World of Art Showcase (WOAS 2013)- Raleigh, NC

Next weekend the World of Art Showcase will be held at the Raleigh Convention Center.  The VIP premier opening is October 31st from 5-10pm and the show opens to public November 1-3rd.  Admission is $15 if purchased online or $30 at the door.

Watercolor painting of North Carolina lighthouse on YUPO synthetic paper.

Or if you attend on Raleigh First Friday, admission is free November 1st from 7-10pm.

With over 80 international artists, the show also features Raleigh artists such as Carol Joy ShannonSharon and Joseph DiGiulio, and others.

Luckily, I will be one of the OTHERS.  Visual Arts Exchange has several booths and is letting the four forum groups affiliated with VAE display work.  I have been the facilitator for the Traditional Painters’ Forum for almost two years, and am delighted that 6 members and I will be displaying our paintings and drawings.  Sonia Kane, Bibi Bowman, Julie Holmes, Vicki Rees, Alexandra Bloch, and Claudia Jackson will all have paintings and drawings for sale at the VAE booth.

Watercolor painting of Tower Bridge- London, England

It will be a great weekend.  Stop by the VAE booth and support some amazing local artists.


Ryan Fox

R. Fox Photo/Arts

R. Fox Etsy- Giclee prints and originals

(919) 645-8345




Link reciprocity- Watercolor Society of North Carolina

In the latest issue of The Palette Dispatch I wrote a brief article concerning linking to the Watercolor Society of North Carolina website from your artist website.

Why would you want to do this?

Though the search engine algorithm’s are top secret, the consensus among SEO (Search Engine Optimization) experts are several things will increase the relevance of your website thus leading to higher search engine rankings.

These include:

1. Links on your website & reciprocal links with similar content. You do not need to go overboard linking to everyone involved in watercolor.  This can hurt you if you have too many links to other sites with no reciprocal links.  Reciprocal links tell the search engines that your site is relevant. WSNC has many, many links to artists’ websites.  Linking your site to WSNC increases the importance of the WSNC site and yours too.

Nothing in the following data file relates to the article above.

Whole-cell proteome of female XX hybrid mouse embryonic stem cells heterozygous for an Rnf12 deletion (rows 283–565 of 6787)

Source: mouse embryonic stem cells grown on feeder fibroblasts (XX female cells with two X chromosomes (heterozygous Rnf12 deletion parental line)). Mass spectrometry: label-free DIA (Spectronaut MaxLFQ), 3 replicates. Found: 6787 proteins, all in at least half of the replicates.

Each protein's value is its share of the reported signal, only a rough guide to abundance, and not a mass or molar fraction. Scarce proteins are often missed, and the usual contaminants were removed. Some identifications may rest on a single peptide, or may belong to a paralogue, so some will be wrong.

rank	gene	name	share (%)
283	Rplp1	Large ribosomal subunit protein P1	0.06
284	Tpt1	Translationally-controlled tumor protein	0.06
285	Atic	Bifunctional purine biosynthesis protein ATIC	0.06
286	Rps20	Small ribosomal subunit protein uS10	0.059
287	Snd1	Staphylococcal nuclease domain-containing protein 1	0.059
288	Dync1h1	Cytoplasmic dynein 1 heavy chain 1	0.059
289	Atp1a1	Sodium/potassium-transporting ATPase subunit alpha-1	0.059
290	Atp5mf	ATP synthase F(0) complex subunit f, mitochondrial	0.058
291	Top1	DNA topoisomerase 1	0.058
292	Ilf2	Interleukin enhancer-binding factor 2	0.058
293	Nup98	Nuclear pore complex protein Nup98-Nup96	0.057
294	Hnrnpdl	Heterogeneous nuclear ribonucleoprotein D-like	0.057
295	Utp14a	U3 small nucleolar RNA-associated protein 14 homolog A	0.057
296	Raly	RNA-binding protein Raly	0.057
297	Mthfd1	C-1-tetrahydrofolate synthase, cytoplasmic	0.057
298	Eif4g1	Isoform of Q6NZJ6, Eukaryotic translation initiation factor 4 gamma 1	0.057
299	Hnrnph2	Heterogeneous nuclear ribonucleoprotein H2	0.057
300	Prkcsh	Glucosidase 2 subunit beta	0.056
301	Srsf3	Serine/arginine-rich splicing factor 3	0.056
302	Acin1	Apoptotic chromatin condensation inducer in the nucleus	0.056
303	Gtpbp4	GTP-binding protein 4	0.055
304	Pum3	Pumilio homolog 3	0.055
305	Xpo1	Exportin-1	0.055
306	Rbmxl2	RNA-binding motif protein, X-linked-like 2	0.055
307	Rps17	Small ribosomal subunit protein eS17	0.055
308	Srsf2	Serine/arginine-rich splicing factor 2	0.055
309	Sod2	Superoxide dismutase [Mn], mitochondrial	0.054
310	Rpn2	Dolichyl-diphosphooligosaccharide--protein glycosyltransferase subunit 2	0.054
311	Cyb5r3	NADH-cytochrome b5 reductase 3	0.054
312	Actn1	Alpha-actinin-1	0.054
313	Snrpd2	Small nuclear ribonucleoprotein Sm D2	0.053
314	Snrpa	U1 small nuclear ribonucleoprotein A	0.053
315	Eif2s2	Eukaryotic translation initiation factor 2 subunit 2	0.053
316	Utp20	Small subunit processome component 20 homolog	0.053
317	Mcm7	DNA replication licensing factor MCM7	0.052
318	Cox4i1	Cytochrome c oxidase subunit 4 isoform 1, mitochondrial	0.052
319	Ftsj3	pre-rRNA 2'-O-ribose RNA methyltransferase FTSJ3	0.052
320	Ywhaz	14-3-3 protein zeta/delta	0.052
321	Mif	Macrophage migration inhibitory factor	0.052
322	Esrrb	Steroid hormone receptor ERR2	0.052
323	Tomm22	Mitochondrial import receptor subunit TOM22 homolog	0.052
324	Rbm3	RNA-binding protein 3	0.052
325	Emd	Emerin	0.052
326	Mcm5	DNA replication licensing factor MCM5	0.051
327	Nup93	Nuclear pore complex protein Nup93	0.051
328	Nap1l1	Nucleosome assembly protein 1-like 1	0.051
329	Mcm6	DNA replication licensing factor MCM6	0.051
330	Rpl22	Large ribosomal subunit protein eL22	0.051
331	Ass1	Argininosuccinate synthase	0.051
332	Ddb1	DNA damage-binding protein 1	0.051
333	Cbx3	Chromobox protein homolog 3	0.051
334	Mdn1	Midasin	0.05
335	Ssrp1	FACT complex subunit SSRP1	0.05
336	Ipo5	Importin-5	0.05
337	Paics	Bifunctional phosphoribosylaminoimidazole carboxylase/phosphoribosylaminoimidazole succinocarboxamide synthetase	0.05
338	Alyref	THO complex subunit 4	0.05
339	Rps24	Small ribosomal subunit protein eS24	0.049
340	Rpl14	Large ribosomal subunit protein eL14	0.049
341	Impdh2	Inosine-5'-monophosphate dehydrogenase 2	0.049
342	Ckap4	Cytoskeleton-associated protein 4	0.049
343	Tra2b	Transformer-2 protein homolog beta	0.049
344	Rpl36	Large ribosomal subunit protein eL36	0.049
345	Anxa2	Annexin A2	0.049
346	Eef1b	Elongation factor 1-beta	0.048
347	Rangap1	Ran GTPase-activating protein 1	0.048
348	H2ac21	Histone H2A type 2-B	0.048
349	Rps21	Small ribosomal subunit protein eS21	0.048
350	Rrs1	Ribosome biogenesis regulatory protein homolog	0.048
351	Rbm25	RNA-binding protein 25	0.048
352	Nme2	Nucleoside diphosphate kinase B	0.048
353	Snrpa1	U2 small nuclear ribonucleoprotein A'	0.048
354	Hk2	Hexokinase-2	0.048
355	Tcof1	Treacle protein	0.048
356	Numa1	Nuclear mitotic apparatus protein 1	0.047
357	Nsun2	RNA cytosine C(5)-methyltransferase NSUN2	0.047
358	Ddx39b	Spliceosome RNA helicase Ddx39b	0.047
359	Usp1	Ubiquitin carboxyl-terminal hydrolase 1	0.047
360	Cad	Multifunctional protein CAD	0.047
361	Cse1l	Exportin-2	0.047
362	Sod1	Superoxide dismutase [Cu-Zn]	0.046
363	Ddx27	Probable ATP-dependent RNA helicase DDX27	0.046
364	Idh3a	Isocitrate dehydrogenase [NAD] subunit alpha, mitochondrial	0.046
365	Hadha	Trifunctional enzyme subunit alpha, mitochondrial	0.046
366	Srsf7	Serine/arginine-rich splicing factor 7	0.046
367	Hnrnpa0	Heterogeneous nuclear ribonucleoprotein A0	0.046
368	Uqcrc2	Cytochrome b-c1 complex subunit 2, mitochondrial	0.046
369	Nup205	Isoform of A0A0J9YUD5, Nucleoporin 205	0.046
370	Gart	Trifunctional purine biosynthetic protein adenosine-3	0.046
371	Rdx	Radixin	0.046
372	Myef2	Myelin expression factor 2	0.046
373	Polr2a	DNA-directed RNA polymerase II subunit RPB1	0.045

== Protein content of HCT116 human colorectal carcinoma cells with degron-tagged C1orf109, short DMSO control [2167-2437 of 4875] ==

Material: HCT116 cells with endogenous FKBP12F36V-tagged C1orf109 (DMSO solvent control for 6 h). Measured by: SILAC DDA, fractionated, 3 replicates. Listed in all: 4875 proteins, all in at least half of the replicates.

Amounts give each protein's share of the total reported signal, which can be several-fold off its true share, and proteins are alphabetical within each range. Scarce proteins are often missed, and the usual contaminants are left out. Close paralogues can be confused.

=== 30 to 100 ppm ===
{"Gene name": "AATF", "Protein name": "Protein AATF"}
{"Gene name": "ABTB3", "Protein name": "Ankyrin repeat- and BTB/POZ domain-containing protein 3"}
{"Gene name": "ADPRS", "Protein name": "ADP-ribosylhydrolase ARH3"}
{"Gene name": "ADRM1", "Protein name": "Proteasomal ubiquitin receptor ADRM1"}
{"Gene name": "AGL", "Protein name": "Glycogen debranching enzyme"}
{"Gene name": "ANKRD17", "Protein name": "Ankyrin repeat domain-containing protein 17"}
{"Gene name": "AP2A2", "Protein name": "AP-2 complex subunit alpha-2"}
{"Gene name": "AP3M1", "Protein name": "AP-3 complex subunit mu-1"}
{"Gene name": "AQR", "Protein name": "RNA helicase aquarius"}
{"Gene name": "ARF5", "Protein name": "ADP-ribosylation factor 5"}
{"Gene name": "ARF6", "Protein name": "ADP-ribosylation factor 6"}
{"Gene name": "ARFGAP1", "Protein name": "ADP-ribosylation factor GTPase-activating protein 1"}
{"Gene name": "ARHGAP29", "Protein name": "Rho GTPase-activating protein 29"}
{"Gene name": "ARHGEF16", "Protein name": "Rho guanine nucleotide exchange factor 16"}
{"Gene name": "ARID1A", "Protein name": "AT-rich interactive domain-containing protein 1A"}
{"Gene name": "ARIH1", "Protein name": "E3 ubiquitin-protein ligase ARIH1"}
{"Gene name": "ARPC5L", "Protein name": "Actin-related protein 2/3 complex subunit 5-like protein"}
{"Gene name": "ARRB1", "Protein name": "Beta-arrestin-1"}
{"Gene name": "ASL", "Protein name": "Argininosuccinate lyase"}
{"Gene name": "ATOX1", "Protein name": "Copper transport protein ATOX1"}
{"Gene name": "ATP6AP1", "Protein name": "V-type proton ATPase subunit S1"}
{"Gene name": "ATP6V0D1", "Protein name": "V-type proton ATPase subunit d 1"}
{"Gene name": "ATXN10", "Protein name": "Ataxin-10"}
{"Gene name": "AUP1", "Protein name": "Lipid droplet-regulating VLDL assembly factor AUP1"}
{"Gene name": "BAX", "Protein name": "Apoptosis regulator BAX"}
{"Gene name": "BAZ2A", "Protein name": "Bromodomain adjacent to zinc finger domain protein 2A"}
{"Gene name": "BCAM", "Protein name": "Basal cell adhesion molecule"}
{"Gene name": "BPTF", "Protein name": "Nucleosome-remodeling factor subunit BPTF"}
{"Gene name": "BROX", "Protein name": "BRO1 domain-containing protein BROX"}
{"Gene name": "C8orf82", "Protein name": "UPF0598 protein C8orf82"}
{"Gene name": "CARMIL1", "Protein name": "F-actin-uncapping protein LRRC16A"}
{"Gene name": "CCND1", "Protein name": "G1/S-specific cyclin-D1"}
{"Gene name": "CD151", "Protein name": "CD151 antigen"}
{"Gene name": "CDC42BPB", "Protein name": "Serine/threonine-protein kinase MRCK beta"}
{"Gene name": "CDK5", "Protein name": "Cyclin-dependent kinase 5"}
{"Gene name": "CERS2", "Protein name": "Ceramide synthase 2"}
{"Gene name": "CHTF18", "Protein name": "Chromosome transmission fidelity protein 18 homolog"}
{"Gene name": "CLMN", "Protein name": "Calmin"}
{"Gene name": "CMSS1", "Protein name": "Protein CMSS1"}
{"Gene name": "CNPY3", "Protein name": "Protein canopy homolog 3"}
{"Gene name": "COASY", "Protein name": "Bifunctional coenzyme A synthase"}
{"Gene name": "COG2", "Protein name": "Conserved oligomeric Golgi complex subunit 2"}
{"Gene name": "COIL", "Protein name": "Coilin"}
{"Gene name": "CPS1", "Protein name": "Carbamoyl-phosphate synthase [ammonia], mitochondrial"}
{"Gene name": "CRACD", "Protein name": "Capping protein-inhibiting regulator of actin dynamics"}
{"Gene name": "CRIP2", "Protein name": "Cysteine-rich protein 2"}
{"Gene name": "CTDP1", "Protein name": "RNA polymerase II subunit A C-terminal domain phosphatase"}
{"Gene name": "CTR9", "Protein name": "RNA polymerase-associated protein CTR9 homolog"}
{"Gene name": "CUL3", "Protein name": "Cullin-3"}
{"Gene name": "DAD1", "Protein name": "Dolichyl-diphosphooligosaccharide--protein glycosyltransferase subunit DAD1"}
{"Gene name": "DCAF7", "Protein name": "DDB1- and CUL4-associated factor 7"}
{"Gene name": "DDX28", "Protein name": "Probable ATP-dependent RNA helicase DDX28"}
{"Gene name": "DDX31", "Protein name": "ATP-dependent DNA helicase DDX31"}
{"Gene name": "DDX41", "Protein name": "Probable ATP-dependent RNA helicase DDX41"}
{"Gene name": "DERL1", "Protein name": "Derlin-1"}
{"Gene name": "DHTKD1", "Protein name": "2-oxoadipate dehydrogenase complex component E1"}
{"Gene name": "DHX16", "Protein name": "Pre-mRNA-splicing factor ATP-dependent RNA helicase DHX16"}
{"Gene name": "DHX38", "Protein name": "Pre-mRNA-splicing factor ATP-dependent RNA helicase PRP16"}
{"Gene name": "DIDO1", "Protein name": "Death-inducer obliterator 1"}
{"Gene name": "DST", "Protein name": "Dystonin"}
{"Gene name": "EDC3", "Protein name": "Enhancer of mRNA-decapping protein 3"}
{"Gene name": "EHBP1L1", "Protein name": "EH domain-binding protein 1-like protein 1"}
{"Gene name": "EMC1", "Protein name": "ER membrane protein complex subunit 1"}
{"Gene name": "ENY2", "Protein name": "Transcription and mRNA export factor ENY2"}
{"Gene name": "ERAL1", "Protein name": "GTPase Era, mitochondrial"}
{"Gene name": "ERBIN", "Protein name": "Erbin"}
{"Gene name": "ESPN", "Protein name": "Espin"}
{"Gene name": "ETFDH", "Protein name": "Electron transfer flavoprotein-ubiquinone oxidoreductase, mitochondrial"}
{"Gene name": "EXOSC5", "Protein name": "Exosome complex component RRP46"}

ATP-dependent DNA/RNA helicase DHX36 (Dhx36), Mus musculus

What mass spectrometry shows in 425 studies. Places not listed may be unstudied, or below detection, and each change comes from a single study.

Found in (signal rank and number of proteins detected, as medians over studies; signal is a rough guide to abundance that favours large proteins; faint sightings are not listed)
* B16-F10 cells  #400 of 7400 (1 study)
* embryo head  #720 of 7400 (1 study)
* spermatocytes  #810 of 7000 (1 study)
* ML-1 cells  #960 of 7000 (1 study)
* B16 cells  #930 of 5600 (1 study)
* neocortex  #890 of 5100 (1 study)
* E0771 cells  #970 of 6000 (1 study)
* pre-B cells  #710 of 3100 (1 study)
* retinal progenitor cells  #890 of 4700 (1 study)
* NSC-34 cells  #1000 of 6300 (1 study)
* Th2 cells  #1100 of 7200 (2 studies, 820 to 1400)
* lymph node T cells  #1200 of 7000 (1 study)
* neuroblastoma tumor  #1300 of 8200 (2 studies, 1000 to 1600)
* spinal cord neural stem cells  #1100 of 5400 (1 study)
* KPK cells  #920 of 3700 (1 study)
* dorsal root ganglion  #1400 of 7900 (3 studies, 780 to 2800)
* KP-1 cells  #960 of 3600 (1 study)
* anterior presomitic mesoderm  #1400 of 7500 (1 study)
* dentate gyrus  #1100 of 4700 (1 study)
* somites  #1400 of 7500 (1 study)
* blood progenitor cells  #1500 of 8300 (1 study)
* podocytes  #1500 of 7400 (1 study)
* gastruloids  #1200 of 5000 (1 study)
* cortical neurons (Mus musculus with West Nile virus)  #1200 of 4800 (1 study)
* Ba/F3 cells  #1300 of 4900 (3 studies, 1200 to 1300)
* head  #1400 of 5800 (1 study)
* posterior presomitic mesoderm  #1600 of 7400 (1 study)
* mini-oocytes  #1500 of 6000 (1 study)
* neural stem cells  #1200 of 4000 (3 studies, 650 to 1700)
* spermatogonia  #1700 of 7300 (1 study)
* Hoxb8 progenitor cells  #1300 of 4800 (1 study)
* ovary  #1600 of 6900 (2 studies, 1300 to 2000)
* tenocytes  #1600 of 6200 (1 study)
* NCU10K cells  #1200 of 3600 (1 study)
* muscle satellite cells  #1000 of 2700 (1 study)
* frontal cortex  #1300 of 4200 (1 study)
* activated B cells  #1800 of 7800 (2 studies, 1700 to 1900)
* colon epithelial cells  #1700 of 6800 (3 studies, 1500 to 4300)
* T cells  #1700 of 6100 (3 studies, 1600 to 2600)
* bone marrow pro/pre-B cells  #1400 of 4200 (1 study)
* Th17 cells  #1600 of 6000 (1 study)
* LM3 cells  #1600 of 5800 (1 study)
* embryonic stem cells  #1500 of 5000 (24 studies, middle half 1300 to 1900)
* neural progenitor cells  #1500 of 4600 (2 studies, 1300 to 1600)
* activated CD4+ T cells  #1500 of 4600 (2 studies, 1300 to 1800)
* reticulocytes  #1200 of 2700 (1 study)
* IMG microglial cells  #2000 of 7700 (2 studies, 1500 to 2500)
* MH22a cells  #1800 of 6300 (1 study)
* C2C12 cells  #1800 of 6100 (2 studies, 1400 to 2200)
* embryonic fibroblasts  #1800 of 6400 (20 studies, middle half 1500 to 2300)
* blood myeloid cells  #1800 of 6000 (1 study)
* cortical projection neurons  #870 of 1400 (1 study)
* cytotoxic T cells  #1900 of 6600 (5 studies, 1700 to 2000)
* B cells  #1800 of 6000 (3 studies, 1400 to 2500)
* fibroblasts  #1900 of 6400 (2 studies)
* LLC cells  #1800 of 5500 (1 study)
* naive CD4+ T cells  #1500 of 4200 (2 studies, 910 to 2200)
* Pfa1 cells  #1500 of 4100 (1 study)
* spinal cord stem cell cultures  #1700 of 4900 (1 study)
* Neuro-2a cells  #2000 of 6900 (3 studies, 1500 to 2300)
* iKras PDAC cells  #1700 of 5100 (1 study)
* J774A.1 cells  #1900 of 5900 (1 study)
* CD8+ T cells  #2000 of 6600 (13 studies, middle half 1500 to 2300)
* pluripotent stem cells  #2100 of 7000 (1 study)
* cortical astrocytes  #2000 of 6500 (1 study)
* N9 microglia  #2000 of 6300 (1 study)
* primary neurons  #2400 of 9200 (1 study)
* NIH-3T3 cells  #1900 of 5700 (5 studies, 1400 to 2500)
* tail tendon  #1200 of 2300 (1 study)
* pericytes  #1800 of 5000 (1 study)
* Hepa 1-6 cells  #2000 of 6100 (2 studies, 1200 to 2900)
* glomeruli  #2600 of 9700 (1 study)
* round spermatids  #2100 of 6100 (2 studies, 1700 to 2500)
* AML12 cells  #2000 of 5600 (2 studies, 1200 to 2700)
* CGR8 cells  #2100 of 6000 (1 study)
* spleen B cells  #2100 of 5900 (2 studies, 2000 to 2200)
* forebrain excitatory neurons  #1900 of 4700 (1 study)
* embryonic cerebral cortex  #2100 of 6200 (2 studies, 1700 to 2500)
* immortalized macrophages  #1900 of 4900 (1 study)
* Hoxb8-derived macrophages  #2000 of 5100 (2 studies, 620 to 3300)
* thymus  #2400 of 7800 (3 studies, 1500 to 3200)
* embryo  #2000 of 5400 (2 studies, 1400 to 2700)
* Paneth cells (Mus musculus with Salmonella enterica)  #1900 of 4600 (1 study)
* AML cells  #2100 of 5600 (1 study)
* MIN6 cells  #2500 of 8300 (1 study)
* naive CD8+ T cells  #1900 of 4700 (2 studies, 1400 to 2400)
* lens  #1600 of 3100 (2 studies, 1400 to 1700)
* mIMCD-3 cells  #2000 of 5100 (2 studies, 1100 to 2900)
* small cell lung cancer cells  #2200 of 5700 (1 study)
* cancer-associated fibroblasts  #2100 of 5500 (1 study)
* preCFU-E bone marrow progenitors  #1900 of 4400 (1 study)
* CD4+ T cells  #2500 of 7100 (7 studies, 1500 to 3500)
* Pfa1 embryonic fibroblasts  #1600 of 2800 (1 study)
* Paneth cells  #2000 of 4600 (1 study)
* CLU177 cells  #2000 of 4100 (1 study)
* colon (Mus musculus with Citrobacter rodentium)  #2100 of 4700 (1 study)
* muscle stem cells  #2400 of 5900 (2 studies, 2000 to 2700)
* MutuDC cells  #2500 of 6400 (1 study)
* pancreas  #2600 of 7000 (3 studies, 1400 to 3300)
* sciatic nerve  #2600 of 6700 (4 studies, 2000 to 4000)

If you have not added your website to the WSNC site, please do. Let’s stay connected and help each other.

To add a link to WSNC- add this code to your site in the appropriate page and place:

<a href=””><strong>Watercolor Society of North Carolina</strong></a>

This is what will appear:

Watercolor Society of North Carolina

2. Site description. These include the title, keyword, and description tags.  Many, many sites I have seen from WSNC  members do not have this information.

What happens if you do not have TITLE, KEYWORD, or DESCRIPTION tags?

What the search engines will see is:



Not sure what you have on your website? Does all this sound like I am speaking Greek?

Let’s find out what is on your site.  Go to your webpage and right-click on the page. Select VIEW PAGE SOURCE and view the results in the new window. This is the code for your site. This is what the search engine sees.

If your code does not have enough text, let’s fix it.

At the top of the code view of your page, you should something that says TITLE. Usually it is below the HEAD tag.



<title>My watercolor painting page</title>

<meta name=”description” content=”Write a detailed description of your site and art.  Use specific phrases but avoid stuffing too many words into the sentences & avoid sounding like Elmer Fudd” />

<meta name=”keywords” content=”shorter phrases but be specific.  If you add WATERCOLOR as a stand alone word- remember watercolor has over 42 million results when searched on google” />

The code above is what you want to add to the top of the page.

Write a brief title- usually 50-60 letters.

I added my notes between the TITLE tags and “”s. Please change these. Or else someone is going to find your site when searching for Elmer Fudd. 🙂

More later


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Watercolor painting of Duomo- Florence, Italy

Watercolor painting of Duomo and architecture of Florence, Italy as viewed from Piazzale Michaelangelo



Watercolor demonstration- Raleigh, NC skyline

My latest step by step watercolor demonstration is a painting of the skyline of downtown Raleigh, NC.  I am trying to paint a few local scenes.

I have learned the hard way (more than several times) to paint the largest areas first.  This way if I screw it up, I can simply start again.

Step 1

For this watercolor I drew in the outline of the downtown skyscrapers.  The sky was painted first.  Loose, juicy washes were encouraged to blend.  Salt was added for effect.  Random pieces of white paper were left untouched (a technique employed skillfully and successfully by fellow watercolorist Dan Burt).

The sky was painted upside down with the colors flowing away from the buildings.